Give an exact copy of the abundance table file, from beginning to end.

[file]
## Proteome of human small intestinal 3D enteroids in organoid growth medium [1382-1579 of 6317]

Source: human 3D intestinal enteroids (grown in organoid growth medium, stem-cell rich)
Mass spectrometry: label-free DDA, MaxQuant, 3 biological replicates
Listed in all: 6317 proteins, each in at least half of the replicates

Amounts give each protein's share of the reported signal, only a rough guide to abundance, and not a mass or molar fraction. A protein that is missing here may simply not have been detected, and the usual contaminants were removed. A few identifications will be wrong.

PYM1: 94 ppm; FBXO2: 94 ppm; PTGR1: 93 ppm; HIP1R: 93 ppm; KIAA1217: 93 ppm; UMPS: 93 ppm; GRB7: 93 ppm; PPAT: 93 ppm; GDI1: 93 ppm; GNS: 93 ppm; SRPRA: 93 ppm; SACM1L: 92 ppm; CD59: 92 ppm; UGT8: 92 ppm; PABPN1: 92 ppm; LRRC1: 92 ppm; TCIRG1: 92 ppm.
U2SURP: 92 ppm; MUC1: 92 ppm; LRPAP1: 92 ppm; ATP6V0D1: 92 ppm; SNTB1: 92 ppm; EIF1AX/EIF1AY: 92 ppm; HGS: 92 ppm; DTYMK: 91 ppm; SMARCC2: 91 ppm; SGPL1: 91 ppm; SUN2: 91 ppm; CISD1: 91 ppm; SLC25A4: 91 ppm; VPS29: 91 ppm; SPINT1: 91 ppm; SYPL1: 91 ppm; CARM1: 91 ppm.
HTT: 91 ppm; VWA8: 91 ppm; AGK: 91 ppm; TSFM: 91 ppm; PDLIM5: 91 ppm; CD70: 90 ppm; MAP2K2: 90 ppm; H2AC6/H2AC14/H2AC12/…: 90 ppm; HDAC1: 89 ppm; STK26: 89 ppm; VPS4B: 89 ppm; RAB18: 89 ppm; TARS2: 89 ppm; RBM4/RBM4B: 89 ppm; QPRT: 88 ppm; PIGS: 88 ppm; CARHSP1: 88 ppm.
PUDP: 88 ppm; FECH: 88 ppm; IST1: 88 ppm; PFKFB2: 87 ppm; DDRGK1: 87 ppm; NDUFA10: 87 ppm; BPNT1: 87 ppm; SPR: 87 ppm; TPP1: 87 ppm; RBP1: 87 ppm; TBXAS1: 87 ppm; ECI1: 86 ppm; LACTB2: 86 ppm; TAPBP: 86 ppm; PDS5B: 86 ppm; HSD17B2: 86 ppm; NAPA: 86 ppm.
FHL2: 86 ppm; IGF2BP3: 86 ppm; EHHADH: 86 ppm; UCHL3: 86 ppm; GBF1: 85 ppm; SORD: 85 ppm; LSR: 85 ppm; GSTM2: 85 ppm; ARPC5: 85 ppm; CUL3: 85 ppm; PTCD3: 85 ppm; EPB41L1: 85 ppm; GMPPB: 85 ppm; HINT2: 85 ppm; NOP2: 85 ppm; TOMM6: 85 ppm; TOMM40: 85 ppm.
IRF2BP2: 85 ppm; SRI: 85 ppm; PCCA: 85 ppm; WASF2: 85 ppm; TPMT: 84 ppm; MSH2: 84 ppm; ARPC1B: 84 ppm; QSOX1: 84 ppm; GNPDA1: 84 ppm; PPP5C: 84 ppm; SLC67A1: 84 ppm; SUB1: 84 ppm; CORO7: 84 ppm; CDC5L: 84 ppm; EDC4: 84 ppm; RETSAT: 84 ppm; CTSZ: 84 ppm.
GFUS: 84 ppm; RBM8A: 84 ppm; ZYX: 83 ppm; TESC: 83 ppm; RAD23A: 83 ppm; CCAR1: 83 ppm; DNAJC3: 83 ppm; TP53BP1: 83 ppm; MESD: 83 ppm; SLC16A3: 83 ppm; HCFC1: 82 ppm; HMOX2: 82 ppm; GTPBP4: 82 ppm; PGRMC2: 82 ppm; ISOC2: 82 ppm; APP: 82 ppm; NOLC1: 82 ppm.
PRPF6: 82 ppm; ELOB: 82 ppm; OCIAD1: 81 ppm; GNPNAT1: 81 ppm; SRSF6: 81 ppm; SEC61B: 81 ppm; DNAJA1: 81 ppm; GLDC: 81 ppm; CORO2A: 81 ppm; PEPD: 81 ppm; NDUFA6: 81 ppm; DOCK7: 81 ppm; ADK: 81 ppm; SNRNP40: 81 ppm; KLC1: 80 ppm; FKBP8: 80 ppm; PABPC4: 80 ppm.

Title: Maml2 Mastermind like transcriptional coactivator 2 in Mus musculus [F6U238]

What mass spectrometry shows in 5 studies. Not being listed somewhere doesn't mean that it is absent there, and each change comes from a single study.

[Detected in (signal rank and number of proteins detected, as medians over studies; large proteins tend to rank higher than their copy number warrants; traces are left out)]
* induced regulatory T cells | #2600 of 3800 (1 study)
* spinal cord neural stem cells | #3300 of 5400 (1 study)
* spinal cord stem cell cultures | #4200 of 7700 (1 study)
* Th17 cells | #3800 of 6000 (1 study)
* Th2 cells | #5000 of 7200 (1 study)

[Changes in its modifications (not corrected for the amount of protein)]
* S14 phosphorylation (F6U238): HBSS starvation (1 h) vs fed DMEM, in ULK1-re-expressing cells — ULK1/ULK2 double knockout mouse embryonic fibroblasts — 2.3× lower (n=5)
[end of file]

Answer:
## Proteome of human small intestinal 3D enteroids in organoid growth medium [1382-1579 of 6317]

Source: human 3D intestinal enteroids (grown in organoid growth medium, stem-cell rich)
Mass spectrometry: label-free DDA, MaxQuant, 3 biological replicates
Listed in all: 6317 proteins, each in at least half of the replicates

Amounts give each protein's share of the reported signal, only a rough guide to abundance, and not a mass or molar fraction. A protein that is missing here may simply not have been detected, and the usual contaminants were removed. A few identifications will be wrong.

PYM1: 94 ppm; FBXO2: 94 ppm; PTGR1: 93 ppm; HIP1R: 93 ppm; KIAA1217: 93 ppm; UMPS: 93 ppm; GRB7: 93 ppm; PPAT: 93 ppm; GDI1: 93 ppm; GNS: 93 ppm; SRPRA: 93 ppm; SACM1L: 92 ppm; CD59: 92 ppm; UGT8: 92 ppm; PABPN1: 92 ppm; LRRC1: 92 ppm; TCIRG1: 92 ppm.
U2SURP: 92 ppm; MUC1: 92 ppm; LRPAP1: 92 ppm; ATP6V0D1: 92 ppm; SNTB1: 92 ppm; EIF1AX/EIF1AY: 92 ppm; HGS: 92 ppm; DTYMK: 91 ppm; SMARCC2: 91 ppm; SGPL1: 91 ppm; SUN2: 91 ppm; CISD1: 91 ppm; SLC25A4: 91 ppm; VPS29: 91 ppm; SPINT1: 91 ppm; SYPL1: 91 ppm; CARM1: 91 ppm.
HTT: 91 ppm; VWA8: 91 ppm; AGK: 91 ppm; TSFM: 91 ppm; PDLIM5: 91 ppm; CD70: 90 ppm; MAP2K2: 90 ppm; H2AC6/H2AC14/H2AC12/…: 90 ppm; HDAC1: 89 ppm; STK26: 89 ppm; VPS4B: 89 ppm; RAB18: 89 ppm; TARS2: 89 ppm; RBM4/RBM4B: 89 ppm; QPRT: 88 ppm; PIGS: 88 ppm; CARHSP1: 88 ppm.
PUDP: 88 ppm; FECH: 88 ppm; IST1: 88 ppm; PFKFB2: 87 ppm; DDRGK1: 87 ppm; NDUFA10: 87 ppm; BPNT1: 87 ppm; SPR: 87 ppm; TPP1: 87 ppm; RBP1: 87 ppm; TBXAS1: 87 ppm; ECI1: 86 ppm; LACTB2: 86 ppm; TAPBP: 86 ppm; PDS5B: 86 ppm; HSD17B2: 86 ppm; NAPA: 86 ppm.
FHL2: 86 ppm; IGF2BP3: 86 ppm; EHHADH: 86 ppm; UCHL3: 86 ppm; GBF1: 85 ppm; SORD: 85 ppm; LSR: 85 ppm; GSTM2: 85 ppm; ARPC5: 85 ppm; CUL3: 85 ppm; PTCD3: 85 ppm; EPB41L1: 85 ppm; GMPPB: 85 ppm; HINT2: 85 ppm; NOP2: 85 ppm; TOMM6: 85 ppm; TOMM40: 85 ppm.
IRF2BP2: 85 ppm; SRI: 85 ppm; PCCA: 85 ppm; WASF2: 85 ppm; TPMT: 84 ppm; MSH2: 84 ppm; ARPC1B: 84 ppm; QSOX1: 84 ppm; GNPDA1: 84 ppm; PPP5C: 84 ppm; SLC67A1: 84 ppm; SUB1: 84 ppm; CORO7: 84 ppm; CDC5L: 84 ppm; EDC4: 84 ppm; RETSAT: 84 ppm; CTSZ: 84 ppm.
GFUS: 84 ppm; RBM8A: 84 ppm; ZYX: 83 ppm; TESC: 83 ppm; RAD23A: 83 ppm; CCAR1: 83 ppm; DNAJC3: 83 ppm; TP53BP1: 83 ppm; MESD: 83 ppm; SLC16A3: 83 ppm; HCFC1: 82 ppm; HMOX2: 82 ppm; GTPBP4: 82 ppm; PGRMC2: 82 ppm; ISOC2: 82 ppm; APP: 82 ppm; NOLC1: 82 ppm.
PRPF6: 82 ppm; ELOB: 82 ppm; OCIAD1: 81 ppm; GNPNAT1: 81 ppm; SRSF6: 81 ppm; SEC61B: 81 ppm; DNAJA1: 81 ppm; GLDC: 81 ppm; CORO2A: 81 ppm; PEPD: 81 ppm; NDUFA6: 81 ppm; DOCK7: 81 ppm; ADK: 81 ppm; SNRNP40: 81 ppm; KLC1: 80 ppm; FKBP8: 80 ppm; PABPC4: 80 ppm.

Title: Maml2 Mastermind like transcriptional coactivator 2 in Mus musculus [F6U238]

What mass spectrometry shows in 5 studies. Not being listed somewhere doesn't mean that it is absent there, and each change comes from a single study.

[Detected in (signal rank and number of proteins detected, as medians over studies; large proteins tend to rank higher than their copy number warrants; traces are left out)]
* induced regulatory T cells | #2600 of 3800 (1 study)
* spinal cord neural stem cells | #3300 of 5400 (1 study)
* spinal cord stem cell cultures | #4200 of 7700 (1 study)
* Th17 cells | #3800 of 6000 (1 study)
* Th2 cells | #5000 of 7200 (1 study)

[Changes in its modifications (not corrected for the amount of protein)]
* S14 phosphorylation (F6U238): HBSS starvation (1 h) vs fed DMEM, in ULK1-re-expressing cells — ULK1/ULK2 double knockout mouse embryonic fibroblasts — 2.3× lower (n=5)